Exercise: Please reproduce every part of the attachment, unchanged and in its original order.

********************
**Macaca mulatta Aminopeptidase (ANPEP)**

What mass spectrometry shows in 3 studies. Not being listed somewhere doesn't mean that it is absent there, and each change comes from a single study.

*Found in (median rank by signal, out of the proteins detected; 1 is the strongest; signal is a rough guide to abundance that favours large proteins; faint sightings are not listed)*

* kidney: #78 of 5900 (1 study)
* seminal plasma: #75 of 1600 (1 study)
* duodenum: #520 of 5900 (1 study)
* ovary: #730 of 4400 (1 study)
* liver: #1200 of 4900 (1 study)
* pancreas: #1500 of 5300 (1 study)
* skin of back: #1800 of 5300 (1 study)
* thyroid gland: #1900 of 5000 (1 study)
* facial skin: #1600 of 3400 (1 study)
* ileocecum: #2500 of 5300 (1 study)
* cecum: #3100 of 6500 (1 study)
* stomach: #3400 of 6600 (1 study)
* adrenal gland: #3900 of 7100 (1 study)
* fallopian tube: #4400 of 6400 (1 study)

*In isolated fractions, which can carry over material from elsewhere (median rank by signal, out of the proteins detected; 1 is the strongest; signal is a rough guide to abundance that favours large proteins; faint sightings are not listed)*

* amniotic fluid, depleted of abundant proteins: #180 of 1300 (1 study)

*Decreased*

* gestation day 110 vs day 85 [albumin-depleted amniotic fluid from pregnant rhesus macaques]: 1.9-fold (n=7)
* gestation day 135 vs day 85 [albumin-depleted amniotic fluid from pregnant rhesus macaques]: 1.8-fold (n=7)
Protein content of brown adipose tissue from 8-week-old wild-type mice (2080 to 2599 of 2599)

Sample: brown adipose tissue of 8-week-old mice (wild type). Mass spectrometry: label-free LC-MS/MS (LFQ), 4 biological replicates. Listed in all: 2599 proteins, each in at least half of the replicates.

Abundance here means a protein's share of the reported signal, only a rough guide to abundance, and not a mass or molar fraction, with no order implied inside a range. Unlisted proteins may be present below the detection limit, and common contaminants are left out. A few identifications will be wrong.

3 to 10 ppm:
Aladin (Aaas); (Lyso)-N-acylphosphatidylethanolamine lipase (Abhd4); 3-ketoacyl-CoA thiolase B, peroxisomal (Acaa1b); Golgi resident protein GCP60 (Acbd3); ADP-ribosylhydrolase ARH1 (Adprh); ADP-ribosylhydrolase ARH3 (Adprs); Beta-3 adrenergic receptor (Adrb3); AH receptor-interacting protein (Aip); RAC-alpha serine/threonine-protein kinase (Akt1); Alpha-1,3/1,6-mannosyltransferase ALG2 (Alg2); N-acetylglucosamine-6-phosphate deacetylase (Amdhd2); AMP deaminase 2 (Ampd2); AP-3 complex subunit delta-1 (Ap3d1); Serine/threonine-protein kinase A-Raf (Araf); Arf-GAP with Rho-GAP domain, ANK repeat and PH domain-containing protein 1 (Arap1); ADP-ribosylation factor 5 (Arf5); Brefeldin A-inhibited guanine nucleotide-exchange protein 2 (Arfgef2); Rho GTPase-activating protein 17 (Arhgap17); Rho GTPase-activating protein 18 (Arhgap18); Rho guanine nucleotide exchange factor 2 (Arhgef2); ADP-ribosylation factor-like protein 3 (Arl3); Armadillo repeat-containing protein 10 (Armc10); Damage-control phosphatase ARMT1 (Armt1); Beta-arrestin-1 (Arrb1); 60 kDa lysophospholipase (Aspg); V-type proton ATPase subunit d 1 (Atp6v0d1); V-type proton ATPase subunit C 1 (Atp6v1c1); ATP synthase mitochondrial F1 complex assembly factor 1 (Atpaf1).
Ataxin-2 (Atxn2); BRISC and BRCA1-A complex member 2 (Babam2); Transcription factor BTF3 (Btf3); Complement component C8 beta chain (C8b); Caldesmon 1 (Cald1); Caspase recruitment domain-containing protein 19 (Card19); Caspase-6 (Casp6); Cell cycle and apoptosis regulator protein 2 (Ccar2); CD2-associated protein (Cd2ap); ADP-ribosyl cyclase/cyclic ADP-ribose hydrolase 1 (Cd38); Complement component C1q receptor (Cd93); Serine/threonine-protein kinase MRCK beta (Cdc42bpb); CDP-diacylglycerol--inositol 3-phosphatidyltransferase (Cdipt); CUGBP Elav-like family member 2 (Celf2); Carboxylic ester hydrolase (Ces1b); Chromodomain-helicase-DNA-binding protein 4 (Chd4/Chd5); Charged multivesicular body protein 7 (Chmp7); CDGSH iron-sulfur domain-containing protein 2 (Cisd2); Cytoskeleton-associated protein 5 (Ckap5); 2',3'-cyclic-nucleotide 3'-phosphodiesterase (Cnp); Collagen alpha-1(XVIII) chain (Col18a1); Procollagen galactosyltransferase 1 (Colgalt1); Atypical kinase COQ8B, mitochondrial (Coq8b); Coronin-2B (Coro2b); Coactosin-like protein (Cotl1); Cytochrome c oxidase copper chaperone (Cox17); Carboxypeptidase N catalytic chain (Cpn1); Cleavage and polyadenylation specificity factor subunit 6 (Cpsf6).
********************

**Macaca mulatta Aminopeptidase (ANPEP)**

What mass spectrometry shows in 3 studies. Not being listed somewhere doesn't mean that it is absent there, and each change comes from a single study.

*Found in (median rank by signal, out of the proteins detected; 1 is the strongest; signal is a rough guide to abundance that favours large proteins; faint sightings are not listed)*

* kidney: #78 of 5900 (1 study)
* seminal plasma: #75 of 1600 (1 study)
* duodenum: #520 of 5900 (1 study)
* ovary: #730 of 4400 (1 study)
* liver: #1200 of 4900 (1 study)
* pancreas: #1500 of 5300 (1 study)
* skin of back: #1800 of 5300 (1 study)
* thyroid gland: #1900 of 5000 (1 study)
* facial skin: #1600 of 3400 (1 study)
* ileocecum: #2500 of 5300 (1 study)
* cecum: #3100 of 6500 (1 study)
* stomach: #3400 of 6600 (1 study)
* adrenal gland: #3900 of 7100 (1 study)
* fallopian tube: #4400 of 6400 (1 study)

*In isolated fractions, which can carry over material from elsewhere (median rank by signal, out of the proteins detected; 1 is the strongest; signal is a rough guide to abundance that favours large proteins; faint sightings are not listed)*

* amniotic fluid, depleted of abundant proteins: #180 of 1300 (1 study)

*Decreased*

* gestation day 110 vs day 85 [albumin-depleted amniotic fluid from pregnant rhesus macaques]: 1.9-fold (n=7)
* gestation day 135 vs day 85 [albumin-depleted amniotic fluid from pregnant rhesus macaques]: 1.8-fold (n=7)
Protein content of brown adipose tissue from 8-week-old wild-type mice (2080 to 2599 of 2599)

Sample: brown adipose tissue of 8-week-old mice (wild type). Mass spectrometry: label-free LC-MS/MS (LFQ), 4 biological replicates. Listed in all: 2599 proteins, each in at least half of the replicates.

Abundance here means a protein's share of the reported signal, only a rough guide to abundance, and not a mass or molar fraction, with no order implied inside a range. Unlisted proteins may be present below the detection limit, and common contaminants are left out. A few identifications will be wrong.

3 to 10 ppm:
Aladin (Aaas); (Lyso)-N-acylphosphatidylethanolamine lipase (Abhd4); 3-ketoacyl-CoA thiolase B, peroxisomal (Acaa1b); Golgi resident protein GCP60 (Acbd3); ADP-ribosylhydrolase ARH1 (Adprh); ADP-ribosylhydrolase ARH3 (Adprs); Beta-3 adrenergic receptor (Adrb3); AH receptor-interacting protein (Aip); RAC-alpha serine/threonine-protein kinase (Akt1); Alpha-1,3/1,6-mannosyltransferase ALG2 (Alg2); N-acetylglucosamine-6-phosphate deacetylase (Amdhd2); AMP deaminase 2 (Ampd2); AP-3 complex subunit delta-1 (Ap3d1); Serine/threonine-protein kinase A-Raf (Araf); Arf-GAP with Rho-GAP domain, ANK repeat and PH domain-containing protein 1 (Arap1); ADP-ribosylation factor 5 (Arf5); Brefeldin A-inhibited guanine nucleotide-exchange protein 2 (Arfgef2); Rho GTPase-activating protein 17 (Arhgap17); Rho GTPase-activating protein 18 (Arhgap18); Rho guanine nucleotide exchange factor 2 (Arhgef2); ADP-ribosylation factor-like protein 3 (Arl3); Armadillo repeat-containing protein 10 (Armc10); Damage-control phosphatase ARMT1 (Armt1); Beta-arrestin-1 (Arrb1); 60 kDa lysophospholipase (Aspg); V-type proton ATPase subunit d 1 (Atp6v0d1); V-type proton ATPase subunit C 1 (Atp6v1c1); ATP synthase mitochondrial F1 complex assembly factor 1 (Atpaf1).
Ataxin-2 (Atxn2); BRISC and BRCA1-A complex member 2 (Babam2); Transcription factor BTF3 (Btf3); Complement component C8 beta chain (C8b); Caldesmon 1 (Cald1); Caspase recruitment domain-containing protein 19 (Card19); Caspase-6 (Casp6); Cell cycle and apoptosis regulator protein 2 (Ccar2); CD2-associated protein (Cd2ap); ADP-ribosyl cyclase/cyclic ADP-ribose hydrolase 1 (Cd38); Complement component C1q receptor (Cd93); Serine/threonine-protein kinase MRCK beta (Cdc42bpb); CDP-diacylglycerol--inositol 3-phosphatidyltransferase (Cdipt); CUGBP Elav-like family member 2 (Celf2); Carboxylic ester hydrolase (Ces1b); Chromodomain-helicase-DNA-binding protein 4 (Chd4/Chd5); Charged multivesicular body protein 7 (Chmp7); CDGSH iron-sulfur domain-containing protein 2 (Cisd2); Cytoskeleton-associated protein 5 (Ckap5); 2',3'-cyclic-nucleotide 3'-phosphodiesterase (Cnp); Collagen alpha-1(XVIII) chain (Col18a1); Procollagen galactosyltransferase 1 (Colgalt1); Atypical kinase COQ8B, mitochondrial (Coq8b); Coronin-2B (Coro2b); Coactosin-like protein (Cotl1); Cytochrome c oxidase copper chaperone (Cox17); Carboxypeptidase N catalytic chain (Cpn1); Cleavage and polyadenylation specificity factor subunit 6 (Cpsf6).